drawing the line - Luke 12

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Luke 12:49-56
Our image of Jesus tends to be a very gentle image. There are pictures of Jesus walking along with a flock of sheep with a little lamb in his arms. We tend to think of Jesus as incredibly accepting and non-judgmental. We tend to view him as a very nice man that wouldn’t hurt a fly.

So when we hear readings like we have today it can be a bit shocking. 
 "I came to bring fire to the earth, and how I wish it were already kindled! … Do you think that I have come to bring peace to the earth? No, I tell you, but rather division!” (Lk 12:49,51). Those are not the words we tend to hear on Jesus’ lips.

We tend to gravitate towards the comfortable teachings of Jesus and avoid the uncomfortable teachings. We love the story about Jesus and the woman caught in adultery (Jn 8). Jesus faces off with a crowd that wants to stone the woman according to the law. Jesus replies that those who are without sin should throw the first stone. Of course no one does. It is the image of the non-…

Be Watchful- Luke 12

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Isaiah 1:1, 10-20; Hebrews 11:1-3, 8-16; Luke 12:32-40
One day I was going through a box full of things from my childhood. I came across a picture I drew and as soon as I saw it a memory flooded my mind that I hadn’t thought about for years. I think I was about 8 years old and it was a picture on me reaching for a yellow belt. It brought to mind a belt test I attended as a part of my Karate class. I didn’t pass the test. I remember feeling crushed by that experience (which was the inspiration for the picture I drew). But, I received numerous belts since that time and I studied martial arts for quite a few years, so when I look back on that picture it’s actually quite embarrassing to see how worried I was by that experience. I felt that embarrassment numerous times going through that box of memories. It didn’t get any better when I found my journal from when I was a teenager. I look back on those fears and worries that haunted my mind and they seem fairly trivial now, even to the poi…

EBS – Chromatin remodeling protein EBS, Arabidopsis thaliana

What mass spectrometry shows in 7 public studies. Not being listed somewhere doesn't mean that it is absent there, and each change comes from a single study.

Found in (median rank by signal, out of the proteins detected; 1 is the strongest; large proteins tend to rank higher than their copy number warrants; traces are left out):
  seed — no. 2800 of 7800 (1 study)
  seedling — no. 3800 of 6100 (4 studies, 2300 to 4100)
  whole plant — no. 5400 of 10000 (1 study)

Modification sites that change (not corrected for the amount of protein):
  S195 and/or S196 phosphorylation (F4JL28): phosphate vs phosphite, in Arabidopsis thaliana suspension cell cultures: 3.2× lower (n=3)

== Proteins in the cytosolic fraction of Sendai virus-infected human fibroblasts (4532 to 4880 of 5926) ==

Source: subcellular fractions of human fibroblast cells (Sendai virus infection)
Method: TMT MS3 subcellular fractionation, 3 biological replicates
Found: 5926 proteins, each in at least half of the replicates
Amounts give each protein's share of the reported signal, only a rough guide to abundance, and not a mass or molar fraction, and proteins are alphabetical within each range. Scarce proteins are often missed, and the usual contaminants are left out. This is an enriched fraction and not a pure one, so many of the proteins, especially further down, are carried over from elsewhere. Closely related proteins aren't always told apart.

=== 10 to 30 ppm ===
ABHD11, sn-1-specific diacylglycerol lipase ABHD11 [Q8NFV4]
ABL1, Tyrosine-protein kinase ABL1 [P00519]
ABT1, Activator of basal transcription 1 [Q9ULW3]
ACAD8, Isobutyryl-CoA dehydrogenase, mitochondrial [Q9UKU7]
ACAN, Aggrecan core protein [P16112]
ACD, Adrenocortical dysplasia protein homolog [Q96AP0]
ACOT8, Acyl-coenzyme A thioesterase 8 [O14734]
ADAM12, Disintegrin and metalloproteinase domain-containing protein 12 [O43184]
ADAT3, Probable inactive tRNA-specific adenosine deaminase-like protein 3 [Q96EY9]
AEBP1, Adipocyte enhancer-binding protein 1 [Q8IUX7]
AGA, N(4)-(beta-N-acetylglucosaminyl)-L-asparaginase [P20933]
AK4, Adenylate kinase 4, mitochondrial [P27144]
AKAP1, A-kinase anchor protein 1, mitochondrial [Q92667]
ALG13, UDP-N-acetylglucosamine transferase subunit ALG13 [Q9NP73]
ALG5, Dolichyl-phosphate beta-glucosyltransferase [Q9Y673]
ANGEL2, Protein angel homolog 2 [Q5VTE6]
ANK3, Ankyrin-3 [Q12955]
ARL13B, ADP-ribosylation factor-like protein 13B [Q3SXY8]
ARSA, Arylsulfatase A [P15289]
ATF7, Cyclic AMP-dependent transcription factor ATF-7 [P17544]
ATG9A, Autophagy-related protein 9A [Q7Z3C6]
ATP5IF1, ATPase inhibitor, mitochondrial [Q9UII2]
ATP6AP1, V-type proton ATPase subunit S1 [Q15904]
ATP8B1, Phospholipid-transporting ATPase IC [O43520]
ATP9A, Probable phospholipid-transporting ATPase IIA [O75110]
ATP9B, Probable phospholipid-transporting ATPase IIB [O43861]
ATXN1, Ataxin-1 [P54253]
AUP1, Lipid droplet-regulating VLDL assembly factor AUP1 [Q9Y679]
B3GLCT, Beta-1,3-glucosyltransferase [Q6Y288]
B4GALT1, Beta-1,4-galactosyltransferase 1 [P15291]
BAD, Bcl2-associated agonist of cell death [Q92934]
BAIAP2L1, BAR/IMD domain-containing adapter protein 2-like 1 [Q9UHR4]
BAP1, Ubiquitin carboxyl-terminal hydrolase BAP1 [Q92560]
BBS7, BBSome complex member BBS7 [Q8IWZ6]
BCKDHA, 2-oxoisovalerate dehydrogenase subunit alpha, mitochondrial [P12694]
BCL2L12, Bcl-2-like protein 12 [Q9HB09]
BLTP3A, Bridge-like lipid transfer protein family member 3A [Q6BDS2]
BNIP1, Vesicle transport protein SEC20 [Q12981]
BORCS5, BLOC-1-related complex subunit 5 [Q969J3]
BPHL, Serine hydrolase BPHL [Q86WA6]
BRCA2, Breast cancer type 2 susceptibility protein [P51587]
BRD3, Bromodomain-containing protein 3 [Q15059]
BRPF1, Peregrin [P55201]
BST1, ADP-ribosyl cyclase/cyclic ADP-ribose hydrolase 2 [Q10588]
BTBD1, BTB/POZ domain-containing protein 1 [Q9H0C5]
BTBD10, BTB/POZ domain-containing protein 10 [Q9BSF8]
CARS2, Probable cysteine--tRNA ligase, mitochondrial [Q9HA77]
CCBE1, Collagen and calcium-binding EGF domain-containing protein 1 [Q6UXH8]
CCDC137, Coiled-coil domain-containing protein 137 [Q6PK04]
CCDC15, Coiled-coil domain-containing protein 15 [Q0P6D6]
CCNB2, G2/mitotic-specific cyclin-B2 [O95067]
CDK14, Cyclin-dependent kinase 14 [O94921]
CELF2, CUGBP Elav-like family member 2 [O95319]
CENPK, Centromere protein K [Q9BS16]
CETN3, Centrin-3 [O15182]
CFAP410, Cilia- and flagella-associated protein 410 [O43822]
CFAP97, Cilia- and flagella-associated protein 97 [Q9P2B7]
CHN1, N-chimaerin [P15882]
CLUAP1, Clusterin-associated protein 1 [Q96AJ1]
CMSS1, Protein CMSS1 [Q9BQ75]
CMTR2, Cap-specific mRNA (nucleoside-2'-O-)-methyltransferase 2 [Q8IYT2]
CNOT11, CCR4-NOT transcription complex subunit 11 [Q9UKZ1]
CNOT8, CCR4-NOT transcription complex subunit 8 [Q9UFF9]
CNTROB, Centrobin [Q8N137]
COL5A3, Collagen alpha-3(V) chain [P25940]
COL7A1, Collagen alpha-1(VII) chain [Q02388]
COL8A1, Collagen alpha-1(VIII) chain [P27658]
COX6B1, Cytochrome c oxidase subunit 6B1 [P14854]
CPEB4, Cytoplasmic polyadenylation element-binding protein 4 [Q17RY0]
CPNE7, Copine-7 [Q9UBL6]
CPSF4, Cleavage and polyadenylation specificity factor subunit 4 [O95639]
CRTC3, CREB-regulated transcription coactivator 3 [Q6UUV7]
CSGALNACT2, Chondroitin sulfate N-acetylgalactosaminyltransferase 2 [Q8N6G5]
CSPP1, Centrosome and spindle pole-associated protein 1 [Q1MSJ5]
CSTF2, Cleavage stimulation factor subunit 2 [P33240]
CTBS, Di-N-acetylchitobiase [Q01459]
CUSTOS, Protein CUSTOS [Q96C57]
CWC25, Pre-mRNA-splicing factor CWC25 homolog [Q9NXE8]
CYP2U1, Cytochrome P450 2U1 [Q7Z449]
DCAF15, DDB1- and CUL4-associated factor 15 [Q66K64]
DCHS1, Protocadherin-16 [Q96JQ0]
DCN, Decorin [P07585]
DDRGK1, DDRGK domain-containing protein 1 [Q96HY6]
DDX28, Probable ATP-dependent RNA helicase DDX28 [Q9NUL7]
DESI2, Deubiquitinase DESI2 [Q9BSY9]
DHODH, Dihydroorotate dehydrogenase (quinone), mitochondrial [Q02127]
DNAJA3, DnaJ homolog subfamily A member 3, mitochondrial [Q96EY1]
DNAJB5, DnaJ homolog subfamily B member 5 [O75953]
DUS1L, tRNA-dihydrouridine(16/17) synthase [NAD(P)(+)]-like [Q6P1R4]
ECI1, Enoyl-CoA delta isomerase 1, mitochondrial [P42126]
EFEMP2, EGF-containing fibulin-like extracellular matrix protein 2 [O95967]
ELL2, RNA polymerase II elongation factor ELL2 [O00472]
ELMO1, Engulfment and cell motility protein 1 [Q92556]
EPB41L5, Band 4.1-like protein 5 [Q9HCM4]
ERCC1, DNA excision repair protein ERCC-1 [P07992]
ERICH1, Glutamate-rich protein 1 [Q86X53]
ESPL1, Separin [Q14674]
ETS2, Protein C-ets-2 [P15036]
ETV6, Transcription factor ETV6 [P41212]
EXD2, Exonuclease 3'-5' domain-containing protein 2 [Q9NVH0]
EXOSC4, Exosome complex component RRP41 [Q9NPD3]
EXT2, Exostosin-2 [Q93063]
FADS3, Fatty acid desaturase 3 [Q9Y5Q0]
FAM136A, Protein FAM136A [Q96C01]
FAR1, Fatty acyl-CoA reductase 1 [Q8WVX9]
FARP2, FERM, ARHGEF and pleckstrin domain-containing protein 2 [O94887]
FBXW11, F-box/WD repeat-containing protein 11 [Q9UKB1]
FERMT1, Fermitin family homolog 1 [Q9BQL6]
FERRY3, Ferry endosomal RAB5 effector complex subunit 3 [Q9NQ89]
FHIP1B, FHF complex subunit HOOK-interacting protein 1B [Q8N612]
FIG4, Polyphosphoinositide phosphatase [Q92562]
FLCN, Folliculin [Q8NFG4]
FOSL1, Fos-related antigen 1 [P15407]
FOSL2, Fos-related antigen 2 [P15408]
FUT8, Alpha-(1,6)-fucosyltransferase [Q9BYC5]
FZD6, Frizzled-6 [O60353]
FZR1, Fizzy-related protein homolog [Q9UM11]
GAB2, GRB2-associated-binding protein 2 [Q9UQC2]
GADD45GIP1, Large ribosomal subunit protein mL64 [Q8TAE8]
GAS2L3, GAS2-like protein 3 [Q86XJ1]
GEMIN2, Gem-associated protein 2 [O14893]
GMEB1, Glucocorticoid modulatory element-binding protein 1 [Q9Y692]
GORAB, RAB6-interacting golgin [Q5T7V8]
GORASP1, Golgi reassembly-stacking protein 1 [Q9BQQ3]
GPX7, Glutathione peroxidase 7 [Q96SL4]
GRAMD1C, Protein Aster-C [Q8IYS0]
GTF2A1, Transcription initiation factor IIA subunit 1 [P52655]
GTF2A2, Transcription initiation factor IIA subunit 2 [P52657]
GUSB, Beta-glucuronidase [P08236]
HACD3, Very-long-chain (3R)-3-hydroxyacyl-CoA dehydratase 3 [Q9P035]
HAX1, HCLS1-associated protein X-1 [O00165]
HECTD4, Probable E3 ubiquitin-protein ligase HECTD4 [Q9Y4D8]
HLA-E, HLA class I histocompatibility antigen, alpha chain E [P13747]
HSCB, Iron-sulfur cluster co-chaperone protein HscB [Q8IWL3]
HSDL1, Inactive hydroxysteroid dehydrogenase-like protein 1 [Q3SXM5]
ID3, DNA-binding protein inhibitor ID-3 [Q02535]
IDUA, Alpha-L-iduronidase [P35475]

The power of the powerless, the powerless powerful

Luke 10:1-11, 16-20;  2 Kings 5:1-14
I would like to look at both our Luke and 2nd Kings reading this morning because I think they relate in an interesting way.

In 2nd Kings we read about Naaman. He is an important commander in an army of one of Israel’s neighbouring countries (modern Syria). In fact, he seems to have been an enemy (at least at one time) since he stole an little Israelite girl in one of his raids, which means he or one of his men may have killed her parents. He kidnapped this little girl and made her a slave for his wife.

This powerful man is powerless when it comes to his health. He has leprosy. In Israel, and I suspect in the surrounding cultures, this was more than a skin disease. In Israel, Leprosy also meant you were quarantined. You were separated from your family and friends and the rest of the community. You became an outsider. You lost everything. I’m not sure what this meant for Naaman, as he was from a different people and a different religion, but it seemed t…